Maxixe

Take a turn with this member of the cucumber family and you’ll feel like doing the Brazilian tango that shares its name.

Found in Northeastern Brazilian salads and soups, and cooked with beef dishes, the maxixe, a vegetable very similar to cucumber (Cucumis sativus), is thought to have originated in Africa or possibly the West Indies, which is why it is also known as West Indian gherkin. Its sometimes prickly skin has also lent this cuke the name Bur cucumber. Red Tomato worked with Frank Mangan and Maria Moreira of the University of Massachusetts Department of Plant, Soil and Insect Sciences to bring maxixe to neighborhoods in the Northeast, as part of their effort to increase consumer access to locally grown world crops.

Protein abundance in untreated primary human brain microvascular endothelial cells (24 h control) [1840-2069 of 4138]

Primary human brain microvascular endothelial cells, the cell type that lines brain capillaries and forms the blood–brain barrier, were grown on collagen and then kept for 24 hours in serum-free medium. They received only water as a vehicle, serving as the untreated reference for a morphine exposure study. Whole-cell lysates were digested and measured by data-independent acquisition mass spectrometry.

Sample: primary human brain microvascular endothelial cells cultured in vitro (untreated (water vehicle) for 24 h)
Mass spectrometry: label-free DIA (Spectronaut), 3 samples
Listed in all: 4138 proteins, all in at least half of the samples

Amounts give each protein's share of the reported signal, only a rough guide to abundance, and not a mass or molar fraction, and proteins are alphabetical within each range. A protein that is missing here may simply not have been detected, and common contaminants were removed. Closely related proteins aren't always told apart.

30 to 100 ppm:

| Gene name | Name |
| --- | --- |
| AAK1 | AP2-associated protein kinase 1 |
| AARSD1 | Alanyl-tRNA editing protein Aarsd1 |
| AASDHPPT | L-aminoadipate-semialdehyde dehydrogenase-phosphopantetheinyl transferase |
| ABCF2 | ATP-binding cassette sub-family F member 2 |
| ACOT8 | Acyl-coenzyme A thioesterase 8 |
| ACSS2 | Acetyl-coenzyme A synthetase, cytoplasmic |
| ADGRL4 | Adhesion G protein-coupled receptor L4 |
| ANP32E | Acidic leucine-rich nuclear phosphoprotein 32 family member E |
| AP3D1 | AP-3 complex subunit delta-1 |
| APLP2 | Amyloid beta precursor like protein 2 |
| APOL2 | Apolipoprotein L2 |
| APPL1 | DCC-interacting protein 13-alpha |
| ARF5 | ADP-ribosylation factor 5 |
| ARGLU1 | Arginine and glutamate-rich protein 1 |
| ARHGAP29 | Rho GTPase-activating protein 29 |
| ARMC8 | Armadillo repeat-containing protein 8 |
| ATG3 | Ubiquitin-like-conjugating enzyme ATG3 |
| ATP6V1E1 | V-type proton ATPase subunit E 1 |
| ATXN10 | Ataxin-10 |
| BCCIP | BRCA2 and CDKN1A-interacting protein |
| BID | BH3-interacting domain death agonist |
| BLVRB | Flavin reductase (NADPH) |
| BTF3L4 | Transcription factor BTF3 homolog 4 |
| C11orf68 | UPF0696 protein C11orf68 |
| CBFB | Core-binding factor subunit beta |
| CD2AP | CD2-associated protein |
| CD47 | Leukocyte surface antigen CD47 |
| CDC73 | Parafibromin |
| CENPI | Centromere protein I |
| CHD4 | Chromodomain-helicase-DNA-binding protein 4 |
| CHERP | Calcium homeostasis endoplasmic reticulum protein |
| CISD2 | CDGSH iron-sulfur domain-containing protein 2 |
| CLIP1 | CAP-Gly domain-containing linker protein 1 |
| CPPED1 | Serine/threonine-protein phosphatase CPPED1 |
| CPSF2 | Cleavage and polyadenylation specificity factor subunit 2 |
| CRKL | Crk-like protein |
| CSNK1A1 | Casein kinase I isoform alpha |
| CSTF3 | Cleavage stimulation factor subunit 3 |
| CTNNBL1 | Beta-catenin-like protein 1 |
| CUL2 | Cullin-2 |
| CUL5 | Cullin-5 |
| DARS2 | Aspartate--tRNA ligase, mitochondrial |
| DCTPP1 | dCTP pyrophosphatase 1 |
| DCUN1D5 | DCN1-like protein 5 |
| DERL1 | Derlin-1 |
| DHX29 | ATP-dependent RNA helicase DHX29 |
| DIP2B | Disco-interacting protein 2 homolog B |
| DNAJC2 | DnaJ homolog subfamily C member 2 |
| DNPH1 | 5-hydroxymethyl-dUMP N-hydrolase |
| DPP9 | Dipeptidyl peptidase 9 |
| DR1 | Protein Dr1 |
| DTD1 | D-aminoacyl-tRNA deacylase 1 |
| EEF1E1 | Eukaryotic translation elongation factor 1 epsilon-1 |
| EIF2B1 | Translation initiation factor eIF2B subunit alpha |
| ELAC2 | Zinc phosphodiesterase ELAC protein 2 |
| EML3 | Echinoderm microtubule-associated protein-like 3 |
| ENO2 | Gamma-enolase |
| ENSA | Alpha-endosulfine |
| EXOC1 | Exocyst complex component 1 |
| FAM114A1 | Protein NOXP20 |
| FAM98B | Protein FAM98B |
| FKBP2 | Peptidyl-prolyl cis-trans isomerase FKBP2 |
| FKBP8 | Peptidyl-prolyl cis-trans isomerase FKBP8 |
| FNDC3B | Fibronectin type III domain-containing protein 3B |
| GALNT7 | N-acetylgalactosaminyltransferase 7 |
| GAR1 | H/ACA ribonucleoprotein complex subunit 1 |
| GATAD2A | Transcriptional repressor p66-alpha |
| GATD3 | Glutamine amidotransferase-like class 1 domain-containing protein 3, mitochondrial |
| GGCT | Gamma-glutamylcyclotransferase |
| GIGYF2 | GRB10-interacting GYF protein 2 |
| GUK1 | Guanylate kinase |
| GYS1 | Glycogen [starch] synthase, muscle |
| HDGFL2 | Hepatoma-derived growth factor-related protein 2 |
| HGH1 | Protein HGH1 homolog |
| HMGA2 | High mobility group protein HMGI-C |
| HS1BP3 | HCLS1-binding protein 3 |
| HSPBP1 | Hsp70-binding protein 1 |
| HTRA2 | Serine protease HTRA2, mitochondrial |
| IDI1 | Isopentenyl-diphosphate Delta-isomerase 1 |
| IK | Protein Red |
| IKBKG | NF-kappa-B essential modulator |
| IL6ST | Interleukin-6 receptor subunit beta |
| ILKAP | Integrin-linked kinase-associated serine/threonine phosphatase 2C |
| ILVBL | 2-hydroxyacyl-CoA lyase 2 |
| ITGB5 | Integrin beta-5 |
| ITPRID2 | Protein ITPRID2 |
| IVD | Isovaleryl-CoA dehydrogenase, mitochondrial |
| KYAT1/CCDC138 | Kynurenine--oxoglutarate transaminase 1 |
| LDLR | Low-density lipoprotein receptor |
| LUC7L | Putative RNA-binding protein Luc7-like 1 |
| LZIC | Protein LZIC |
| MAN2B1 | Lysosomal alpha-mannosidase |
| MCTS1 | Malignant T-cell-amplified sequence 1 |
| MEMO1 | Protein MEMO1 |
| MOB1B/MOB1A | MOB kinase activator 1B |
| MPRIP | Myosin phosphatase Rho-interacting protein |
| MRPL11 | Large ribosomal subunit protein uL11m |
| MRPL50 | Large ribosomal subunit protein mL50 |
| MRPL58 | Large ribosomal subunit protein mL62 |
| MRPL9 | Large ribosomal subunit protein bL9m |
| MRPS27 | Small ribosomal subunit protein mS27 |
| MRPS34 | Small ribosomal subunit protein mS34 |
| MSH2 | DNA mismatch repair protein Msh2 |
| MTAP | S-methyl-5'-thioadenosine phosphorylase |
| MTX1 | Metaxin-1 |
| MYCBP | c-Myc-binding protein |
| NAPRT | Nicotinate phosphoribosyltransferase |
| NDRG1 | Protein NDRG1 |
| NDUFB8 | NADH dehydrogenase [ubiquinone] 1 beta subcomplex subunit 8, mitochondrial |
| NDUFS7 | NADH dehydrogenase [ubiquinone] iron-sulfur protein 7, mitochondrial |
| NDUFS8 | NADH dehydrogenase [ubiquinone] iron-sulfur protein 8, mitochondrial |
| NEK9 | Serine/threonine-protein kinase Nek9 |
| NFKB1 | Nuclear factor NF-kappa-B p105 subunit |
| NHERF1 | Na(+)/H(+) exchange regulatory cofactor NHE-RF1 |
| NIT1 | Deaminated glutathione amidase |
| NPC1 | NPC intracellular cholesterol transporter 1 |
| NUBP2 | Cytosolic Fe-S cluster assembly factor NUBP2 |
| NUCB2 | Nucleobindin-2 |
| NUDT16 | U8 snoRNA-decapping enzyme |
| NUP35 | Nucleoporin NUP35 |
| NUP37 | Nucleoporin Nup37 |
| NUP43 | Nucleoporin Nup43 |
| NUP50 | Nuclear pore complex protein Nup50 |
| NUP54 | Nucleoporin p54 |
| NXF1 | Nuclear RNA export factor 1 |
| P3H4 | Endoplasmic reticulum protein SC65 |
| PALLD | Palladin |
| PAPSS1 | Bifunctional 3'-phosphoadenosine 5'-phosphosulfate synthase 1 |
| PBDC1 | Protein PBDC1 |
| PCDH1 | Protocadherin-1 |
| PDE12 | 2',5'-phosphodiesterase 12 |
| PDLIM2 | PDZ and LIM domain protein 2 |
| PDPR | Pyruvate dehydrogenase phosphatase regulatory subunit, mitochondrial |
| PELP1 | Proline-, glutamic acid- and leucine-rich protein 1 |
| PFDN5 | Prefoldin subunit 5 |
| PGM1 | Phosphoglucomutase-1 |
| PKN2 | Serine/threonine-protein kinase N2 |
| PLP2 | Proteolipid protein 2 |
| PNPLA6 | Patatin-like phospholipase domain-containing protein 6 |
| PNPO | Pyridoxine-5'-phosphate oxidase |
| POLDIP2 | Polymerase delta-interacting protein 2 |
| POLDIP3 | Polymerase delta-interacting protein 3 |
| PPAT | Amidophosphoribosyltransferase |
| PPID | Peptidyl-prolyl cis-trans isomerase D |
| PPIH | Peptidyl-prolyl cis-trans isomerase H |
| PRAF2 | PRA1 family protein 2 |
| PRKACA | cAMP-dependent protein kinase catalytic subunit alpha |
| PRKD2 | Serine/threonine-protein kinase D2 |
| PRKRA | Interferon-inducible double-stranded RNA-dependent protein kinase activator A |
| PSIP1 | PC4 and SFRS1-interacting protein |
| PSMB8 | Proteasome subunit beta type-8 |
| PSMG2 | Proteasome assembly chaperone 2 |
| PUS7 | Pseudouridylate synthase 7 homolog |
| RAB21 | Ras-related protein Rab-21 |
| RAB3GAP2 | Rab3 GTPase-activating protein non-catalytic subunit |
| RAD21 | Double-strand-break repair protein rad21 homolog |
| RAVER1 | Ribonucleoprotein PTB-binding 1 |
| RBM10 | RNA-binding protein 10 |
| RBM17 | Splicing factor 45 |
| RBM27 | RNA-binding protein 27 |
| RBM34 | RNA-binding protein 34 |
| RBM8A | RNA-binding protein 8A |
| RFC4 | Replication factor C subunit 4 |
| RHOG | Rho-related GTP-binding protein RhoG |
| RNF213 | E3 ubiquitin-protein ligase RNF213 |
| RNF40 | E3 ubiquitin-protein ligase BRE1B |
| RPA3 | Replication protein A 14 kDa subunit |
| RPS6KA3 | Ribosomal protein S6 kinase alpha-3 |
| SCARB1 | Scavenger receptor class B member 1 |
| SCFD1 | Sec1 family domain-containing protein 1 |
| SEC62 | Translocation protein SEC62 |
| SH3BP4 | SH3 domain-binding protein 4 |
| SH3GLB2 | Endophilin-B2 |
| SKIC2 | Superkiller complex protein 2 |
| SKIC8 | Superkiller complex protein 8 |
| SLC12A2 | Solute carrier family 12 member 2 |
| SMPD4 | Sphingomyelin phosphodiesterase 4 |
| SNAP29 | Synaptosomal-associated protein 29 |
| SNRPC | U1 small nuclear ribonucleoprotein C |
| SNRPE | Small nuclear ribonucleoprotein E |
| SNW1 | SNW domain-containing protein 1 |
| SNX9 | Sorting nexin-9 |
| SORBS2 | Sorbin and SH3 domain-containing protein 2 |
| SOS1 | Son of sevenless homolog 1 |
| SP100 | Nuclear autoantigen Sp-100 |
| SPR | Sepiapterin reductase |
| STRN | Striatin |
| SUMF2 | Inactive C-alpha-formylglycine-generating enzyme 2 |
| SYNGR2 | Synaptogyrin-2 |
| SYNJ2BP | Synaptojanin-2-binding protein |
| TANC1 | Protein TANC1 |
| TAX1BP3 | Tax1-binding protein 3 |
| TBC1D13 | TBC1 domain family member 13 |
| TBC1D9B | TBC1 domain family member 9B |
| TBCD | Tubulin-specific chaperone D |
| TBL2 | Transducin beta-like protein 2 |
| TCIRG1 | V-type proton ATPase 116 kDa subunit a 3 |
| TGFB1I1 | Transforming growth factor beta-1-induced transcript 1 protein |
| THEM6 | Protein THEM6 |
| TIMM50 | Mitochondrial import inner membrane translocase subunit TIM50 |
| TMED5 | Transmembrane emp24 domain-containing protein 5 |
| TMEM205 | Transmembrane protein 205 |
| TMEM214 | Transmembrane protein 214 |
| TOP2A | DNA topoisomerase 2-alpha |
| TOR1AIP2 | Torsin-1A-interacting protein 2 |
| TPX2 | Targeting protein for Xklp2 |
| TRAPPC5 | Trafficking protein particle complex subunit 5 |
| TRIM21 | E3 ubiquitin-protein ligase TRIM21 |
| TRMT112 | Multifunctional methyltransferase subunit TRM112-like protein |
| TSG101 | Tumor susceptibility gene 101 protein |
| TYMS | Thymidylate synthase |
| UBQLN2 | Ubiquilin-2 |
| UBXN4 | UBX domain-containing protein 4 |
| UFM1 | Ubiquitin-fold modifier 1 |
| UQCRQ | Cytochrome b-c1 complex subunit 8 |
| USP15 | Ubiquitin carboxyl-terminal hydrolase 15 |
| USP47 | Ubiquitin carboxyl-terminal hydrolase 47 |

Storage

Select maxixe that are firm, heavy for their size, and unblemished. Look particularly for signs of softness or wrinkles at the ends, which is an indication of aging. Store maxixe unwashed in the refrigerator in a well ventilated plastic bag. Be careful not to keep your maxixe in the coldest part of your fridge, they prefer more moderate temperatures.

Photo: Alex Galimberti, seekingsustenance.wordpress.com